Competition and Selection Among Conventions

Rahmtin Rotabi, Cristian Danescu-Niculescu-Mizil, Jon Kleinberg

Proceedings of WWW, 2017.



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ABSTRACT:

                                   

In many domains, a latent competition among different conventions determines which one will come to dominate.  One sees such effects in the success of community jargon, of competing frames in political rhetoric, or of terminology in technical contexts.  These effects have become widespread in the on-line domain, where the ease of information transmission makes them particularly forceful, and where the available data offers the potential to study competition among conventions at a fine-grained level.

In analyzing the dynamics of conventions over time, however, even with detailed on-line data, one encounters two significant challenges.  First, as conventions evolve, the underlying substance of their meaning tends to change as well; and such substantive changes confound investigations of social effects.  Second, the selection of a convention takes place through the complex interactions of individuals within a community, and contention between the users of competing conventions plays a key role in the convention's evolution.  Any analysis of the overall dynamics must take place in the presence of these two issues.

In this work we study a setting  in which we can cleanly track the competition among conventions while explicitly taking these sources of complexity into account.  Our analysis is based on the spread of low-level authoring conventions in the e-print arXiv over 24 years and roughly a million posted papers: by tracking the spread of macros and other author-defined conventions, we are able to study conventions that vary even as the underlying meaning remains constant.  We find that the interaction among co-authors over time plays a crucial role in the selection of conventions; the distinction between more and less experienced members of the community, and the distinction between conventions with visible versus invisible effects, are both central to the underlying processes.  Through our analysis we make predictions at the population level about the ultimate success of different synonymous conventions over time --- and at the individual level about the outcome of  “fights” between people over convention choices.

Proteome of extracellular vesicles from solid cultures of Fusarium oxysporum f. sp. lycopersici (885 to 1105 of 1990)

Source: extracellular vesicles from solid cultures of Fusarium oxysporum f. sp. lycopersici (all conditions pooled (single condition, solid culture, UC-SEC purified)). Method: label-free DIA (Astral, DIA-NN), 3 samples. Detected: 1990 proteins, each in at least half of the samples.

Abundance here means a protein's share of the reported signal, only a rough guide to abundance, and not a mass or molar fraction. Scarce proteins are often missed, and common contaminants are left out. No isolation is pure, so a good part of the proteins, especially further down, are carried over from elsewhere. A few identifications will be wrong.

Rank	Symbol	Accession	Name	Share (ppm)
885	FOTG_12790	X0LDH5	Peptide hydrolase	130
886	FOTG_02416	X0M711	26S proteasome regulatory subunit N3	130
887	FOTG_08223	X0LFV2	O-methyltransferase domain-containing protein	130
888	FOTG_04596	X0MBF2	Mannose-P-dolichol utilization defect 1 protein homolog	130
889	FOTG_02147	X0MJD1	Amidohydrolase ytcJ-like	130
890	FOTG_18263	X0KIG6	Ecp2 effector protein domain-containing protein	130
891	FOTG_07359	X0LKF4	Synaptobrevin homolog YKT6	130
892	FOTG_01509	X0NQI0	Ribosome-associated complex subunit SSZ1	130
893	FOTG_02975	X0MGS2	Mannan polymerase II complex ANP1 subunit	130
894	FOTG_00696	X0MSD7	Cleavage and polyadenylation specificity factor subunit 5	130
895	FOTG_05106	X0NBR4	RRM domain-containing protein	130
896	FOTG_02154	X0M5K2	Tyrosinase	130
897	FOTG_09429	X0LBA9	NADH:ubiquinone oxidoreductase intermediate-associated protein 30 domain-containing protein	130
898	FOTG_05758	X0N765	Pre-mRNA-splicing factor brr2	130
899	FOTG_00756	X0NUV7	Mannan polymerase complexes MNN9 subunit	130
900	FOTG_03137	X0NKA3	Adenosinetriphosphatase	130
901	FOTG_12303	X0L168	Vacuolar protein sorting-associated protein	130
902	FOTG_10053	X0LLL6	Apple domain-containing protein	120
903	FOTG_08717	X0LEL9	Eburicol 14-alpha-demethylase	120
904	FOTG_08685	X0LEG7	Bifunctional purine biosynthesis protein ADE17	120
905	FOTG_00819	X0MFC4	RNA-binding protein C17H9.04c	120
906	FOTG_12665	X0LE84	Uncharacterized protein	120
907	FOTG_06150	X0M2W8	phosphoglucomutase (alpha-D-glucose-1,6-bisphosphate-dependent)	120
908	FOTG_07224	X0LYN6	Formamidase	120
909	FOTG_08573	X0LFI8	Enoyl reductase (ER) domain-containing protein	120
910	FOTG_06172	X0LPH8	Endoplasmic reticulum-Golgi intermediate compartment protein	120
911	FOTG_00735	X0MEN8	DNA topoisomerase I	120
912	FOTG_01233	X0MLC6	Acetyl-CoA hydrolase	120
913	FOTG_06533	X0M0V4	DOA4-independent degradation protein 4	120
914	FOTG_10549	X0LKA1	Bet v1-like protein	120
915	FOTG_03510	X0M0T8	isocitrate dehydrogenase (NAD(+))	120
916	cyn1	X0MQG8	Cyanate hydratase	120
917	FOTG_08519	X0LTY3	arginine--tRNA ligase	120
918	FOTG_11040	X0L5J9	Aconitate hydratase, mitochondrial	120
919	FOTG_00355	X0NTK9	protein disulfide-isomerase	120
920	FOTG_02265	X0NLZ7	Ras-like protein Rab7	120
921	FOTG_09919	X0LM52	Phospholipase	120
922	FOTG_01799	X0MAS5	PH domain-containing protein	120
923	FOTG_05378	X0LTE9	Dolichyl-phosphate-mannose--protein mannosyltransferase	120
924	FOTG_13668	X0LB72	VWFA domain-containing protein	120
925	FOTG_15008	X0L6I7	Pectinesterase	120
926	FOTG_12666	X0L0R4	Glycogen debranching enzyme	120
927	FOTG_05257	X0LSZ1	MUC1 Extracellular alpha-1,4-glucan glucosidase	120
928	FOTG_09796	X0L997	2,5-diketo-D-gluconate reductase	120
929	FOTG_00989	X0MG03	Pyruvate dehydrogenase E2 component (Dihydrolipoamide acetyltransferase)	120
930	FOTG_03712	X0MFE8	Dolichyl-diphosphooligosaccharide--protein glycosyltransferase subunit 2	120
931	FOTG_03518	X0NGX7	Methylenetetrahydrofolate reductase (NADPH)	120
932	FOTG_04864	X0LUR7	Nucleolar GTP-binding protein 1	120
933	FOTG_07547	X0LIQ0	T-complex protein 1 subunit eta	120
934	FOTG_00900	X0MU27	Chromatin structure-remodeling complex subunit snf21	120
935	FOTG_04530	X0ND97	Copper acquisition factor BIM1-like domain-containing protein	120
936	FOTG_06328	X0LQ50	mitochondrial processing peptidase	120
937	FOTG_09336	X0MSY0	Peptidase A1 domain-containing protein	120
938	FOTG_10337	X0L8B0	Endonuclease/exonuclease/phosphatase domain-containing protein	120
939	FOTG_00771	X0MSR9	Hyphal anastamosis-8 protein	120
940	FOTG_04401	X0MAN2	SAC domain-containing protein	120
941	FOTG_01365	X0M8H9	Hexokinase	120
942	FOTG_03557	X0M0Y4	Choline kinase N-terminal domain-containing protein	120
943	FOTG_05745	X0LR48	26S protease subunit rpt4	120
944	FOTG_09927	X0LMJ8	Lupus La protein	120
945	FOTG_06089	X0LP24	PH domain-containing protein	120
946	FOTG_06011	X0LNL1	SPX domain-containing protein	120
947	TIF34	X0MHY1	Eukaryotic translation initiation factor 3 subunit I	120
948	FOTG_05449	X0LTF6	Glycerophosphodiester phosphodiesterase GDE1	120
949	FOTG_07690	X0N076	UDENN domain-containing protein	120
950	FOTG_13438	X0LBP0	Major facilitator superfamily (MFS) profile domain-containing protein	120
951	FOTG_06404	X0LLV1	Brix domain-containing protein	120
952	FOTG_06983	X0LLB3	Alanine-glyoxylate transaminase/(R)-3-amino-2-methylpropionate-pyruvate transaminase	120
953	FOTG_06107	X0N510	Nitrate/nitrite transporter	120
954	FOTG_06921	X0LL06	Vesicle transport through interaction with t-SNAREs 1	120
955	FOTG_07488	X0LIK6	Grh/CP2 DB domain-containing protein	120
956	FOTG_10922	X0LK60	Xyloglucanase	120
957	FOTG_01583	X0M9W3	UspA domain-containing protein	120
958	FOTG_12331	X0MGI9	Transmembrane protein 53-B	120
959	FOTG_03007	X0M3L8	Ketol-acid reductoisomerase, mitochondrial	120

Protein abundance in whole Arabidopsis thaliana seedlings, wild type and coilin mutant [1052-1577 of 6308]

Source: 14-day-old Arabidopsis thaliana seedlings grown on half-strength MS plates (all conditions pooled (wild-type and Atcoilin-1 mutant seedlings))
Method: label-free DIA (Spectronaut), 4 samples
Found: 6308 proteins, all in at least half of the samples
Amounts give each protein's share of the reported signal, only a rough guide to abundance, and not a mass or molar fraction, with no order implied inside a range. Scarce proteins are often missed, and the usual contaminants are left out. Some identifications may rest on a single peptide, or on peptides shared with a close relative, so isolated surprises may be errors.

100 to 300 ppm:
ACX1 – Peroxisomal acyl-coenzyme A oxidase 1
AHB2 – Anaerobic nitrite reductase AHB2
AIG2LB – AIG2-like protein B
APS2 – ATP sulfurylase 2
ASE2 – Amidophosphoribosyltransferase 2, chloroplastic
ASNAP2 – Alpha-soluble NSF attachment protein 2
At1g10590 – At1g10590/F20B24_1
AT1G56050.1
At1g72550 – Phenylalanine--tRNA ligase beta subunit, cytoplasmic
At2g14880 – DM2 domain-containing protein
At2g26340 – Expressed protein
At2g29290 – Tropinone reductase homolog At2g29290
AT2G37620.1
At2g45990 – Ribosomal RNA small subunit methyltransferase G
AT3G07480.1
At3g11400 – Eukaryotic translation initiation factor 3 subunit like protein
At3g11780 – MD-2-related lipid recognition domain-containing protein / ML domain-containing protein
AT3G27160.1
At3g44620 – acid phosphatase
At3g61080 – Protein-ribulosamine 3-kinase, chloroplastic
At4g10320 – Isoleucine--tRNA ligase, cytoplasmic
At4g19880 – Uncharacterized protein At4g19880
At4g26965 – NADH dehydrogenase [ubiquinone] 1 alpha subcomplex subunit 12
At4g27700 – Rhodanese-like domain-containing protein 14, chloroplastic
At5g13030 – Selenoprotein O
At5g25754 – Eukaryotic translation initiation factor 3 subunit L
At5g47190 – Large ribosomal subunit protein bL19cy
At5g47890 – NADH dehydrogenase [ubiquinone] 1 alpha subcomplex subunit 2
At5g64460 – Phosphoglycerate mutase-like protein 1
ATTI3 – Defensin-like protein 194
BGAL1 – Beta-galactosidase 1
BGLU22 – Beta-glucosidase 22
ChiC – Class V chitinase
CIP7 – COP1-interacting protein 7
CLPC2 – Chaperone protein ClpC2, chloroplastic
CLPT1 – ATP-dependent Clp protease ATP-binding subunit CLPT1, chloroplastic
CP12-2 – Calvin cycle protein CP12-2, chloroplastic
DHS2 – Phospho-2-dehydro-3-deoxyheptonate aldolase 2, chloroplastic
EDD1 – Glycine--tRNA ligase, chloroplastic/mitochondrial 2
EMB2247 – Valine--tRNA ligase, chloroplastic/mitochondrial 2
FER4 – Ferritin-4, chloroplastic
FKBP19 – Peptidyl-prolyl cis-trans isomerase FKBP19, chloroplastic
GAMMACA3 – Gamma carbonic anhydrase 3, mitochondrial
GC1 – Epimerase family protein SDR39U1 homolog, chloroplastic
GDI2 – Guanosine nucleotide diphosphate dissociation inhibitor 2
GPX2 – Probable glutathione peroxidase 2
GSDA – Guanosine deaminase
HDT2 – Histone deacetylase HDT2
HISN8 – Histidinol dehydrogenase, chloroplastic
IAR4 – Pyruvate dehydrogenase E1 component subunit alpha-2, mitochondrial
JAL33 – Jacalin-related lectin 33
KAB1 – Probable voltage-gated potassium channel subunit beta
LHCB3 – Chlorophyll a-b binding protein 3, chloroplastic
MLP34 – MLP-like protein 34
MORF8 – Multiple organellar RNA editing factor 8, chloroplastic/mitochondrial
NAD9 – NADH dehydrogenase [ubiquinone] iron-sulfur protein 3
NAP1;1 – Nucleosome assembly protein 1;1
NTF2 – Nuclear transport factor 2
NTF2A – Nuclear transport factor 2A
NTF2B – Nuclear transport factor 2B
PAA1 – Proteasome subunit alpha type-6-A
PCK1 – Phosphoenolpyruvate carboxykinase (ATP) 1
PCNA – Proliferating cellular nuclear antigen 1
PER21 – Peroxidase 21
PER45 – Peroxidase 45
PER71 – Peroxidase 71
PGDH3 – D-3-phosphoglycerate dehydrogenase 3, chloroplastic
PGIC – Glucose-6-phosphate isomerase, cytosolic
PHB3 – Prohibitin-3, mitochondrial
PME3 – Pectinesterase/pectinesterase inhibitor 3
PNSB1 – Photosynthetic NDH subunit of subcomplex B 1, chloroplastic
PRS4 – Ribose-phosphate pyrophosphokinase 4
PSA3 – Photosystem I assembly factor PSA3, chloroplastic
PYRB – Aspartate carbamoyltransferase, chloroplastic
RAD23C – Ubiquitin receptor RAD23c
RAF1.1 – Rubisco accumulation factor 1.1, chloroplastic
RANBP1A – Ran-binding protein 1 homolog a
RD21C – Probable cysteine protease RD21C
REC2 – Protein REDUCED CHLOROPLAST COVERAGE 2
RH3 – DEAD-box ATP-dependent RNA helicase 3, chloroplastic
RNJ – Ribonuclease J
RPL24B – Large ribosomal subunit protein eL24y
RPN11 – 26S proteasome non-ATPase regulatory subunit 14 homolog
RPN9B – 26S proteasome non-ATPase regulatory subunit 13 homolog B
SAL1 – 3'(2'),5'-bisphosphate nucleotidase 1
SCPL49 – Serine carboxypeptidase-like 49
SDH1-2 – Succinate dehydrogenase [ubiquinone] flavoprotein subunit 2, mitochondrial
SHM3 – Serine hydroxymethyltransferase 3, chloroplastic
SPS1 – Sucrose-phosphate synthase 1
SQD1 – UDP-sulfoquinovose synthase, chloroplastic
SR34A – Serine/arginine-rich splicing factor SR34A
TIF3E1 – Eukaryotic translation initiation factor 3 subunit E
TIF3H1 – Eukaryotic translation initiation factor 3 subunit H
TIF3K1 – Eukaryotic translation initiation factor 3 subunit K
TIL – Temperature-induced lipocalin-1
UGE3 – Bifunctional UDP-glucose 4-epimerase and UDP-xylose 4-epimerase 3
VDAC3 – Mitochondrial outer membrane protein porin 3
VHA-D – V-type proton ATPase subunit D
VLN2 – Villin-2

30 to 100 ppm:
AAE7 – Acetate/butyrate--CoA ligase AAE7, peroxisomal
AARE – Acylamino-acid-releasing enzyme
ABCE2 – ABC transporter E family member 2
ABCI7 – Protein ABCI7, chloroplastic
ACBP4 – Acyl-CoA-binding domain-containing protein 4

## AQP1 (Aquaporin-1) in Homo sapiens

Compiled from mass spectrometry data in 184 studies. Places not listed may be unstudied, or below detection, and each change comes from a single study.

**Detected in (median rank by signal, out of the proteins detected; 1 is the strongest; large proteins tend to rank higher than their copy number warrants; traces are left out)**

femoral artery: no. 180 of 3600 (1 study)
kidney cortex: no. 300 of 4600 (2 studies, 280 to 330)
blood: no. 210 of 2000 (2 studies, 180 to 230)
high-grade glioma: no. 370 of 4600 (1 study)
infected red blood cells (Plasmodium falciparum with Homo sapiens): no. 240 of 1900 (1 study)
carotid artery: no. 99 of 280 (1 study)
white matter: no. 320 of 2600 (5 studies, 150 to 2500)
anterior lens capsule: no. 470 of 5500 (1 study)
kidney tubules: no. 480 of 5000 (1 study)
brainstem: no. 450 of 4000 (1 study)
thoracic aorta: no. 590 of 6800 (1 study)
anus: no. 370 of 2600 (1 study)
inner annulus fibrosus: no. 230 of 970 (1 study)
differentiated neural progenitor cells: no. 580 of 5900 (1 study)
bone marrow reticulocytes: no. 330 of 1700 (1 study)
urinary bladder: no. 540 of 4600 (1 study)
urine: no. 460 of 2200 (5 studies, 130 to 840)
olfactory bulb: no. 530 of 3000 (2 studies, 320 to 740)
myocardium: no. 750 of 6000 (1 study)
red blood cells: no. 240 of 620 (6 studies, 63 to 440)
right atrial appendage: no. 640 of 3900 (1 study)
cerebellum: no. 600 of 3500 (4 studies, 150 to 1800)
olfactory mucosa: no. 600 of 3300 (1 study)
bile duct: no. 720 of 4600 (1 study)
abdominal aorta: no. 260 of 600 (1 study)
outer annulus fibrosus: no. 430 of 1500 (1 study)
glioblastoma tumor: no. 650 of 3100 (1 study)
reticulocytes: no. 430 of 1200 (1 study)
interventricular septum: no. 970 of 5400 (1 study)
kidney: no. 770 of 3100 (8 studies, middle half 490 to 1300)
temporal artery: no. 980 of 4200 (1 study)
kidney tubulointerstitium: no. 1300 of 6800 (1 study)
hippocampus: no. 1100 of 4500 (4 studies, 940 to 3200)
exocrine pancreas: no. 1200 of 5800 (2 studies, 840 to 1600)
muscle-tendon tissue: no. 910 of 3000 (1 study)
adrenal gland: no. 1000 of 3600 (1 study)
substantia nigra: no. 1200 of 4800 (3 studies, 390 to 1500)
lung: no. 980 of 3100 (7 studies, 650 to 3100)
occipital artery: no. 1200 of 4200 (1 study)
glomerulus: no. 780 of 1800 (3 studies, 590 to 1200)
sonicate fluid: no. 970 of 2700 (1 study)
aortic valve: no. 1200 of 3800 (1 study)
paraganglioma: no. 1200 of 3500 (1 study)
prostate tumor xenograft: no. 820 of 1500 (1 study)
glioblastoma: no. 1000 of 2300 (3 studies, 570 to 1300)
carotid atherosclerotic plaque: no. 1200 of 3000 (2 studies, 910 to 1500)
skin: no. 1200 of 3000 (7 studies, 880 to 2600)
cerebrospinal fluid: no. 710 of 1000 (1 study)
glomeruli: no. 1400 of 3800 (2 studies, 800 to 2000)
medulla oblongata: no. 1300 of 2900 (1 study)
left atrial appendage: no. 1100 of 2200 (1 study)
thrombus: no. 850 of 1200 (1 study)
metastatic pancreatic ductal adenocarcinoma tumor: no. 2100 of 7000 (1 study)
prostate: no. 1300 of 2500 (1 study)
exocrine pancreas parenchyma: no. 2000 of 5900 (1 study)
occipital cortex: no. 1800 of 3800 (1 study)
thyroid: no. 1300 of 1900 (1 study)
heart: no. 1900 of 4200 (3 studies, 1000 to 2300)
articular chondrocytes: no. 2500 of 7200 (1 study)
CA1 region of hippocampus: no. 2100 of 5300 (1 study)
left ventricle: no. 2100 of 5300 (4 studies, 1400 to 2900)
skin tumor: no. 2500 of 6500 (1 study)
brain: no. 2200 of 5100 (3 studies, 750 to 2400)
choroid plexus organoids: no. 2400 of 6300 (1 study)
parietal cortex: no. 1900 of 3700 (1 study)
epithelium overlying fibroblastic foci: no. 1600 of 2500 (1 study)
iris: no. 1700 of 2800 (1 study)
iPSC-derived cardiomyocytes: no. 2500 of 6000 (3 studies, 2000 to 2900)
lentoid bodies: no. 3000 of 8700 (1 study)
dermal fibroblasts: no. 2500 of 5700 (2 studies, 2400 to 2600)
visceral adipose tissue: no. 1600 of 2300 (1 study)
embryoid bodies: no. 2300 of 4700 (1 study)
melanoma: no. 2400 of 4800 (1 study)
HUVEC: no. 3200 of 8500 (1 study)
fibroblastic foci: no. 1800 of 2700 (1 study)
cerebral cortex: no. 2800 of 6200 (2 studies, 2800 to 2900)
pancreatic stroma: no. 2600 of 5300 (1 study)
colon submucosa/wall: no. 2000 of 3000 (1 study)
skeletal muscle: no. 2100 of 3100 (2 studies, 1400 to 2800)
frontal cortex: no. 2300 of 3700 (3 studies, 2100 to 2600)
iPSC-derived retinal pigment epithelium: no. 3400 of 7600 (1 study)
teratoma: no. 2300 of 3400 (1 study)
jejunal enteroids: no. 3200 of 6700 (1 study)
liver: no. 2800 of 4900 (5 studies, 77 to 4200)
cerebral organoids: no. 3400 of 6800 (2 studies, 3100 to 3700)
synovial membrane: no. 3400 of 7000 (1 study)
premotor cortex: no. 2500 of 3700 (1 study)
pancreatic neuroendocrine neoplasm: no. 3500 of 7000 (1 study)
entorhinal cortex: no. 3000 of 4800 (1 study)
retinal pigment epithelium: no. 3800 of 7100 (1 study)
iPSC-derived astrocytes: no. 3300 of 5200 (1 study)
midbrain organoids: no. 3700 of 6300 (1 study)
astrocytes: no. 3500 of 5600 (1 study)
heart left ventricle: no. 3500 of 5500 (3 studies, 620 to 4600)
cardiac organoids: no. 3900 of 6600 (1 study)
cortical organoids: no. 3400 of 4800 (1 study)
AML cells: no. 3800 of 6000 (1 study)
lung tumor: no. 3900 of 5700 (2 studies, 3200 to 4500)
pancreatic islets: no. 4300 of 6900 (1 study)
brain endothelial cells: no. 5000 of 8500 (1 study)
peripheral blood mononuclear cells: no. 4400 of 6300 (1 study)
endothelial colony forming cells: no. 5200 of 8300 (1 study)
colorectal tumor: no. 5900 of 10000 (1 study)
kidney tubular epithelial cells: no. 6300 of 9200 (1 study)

BibTeX ENTRY:

                                   

@InProceedings{Rhotabi17conventions,

  author={Rahmtin Rotabi, Cristian Danescu-Niculescu-Mizil, Jon Kleinberg},

  title={Competition and Selection Among Conventions},

  booktitle={Proceedings of WWW},

  year={2017}

}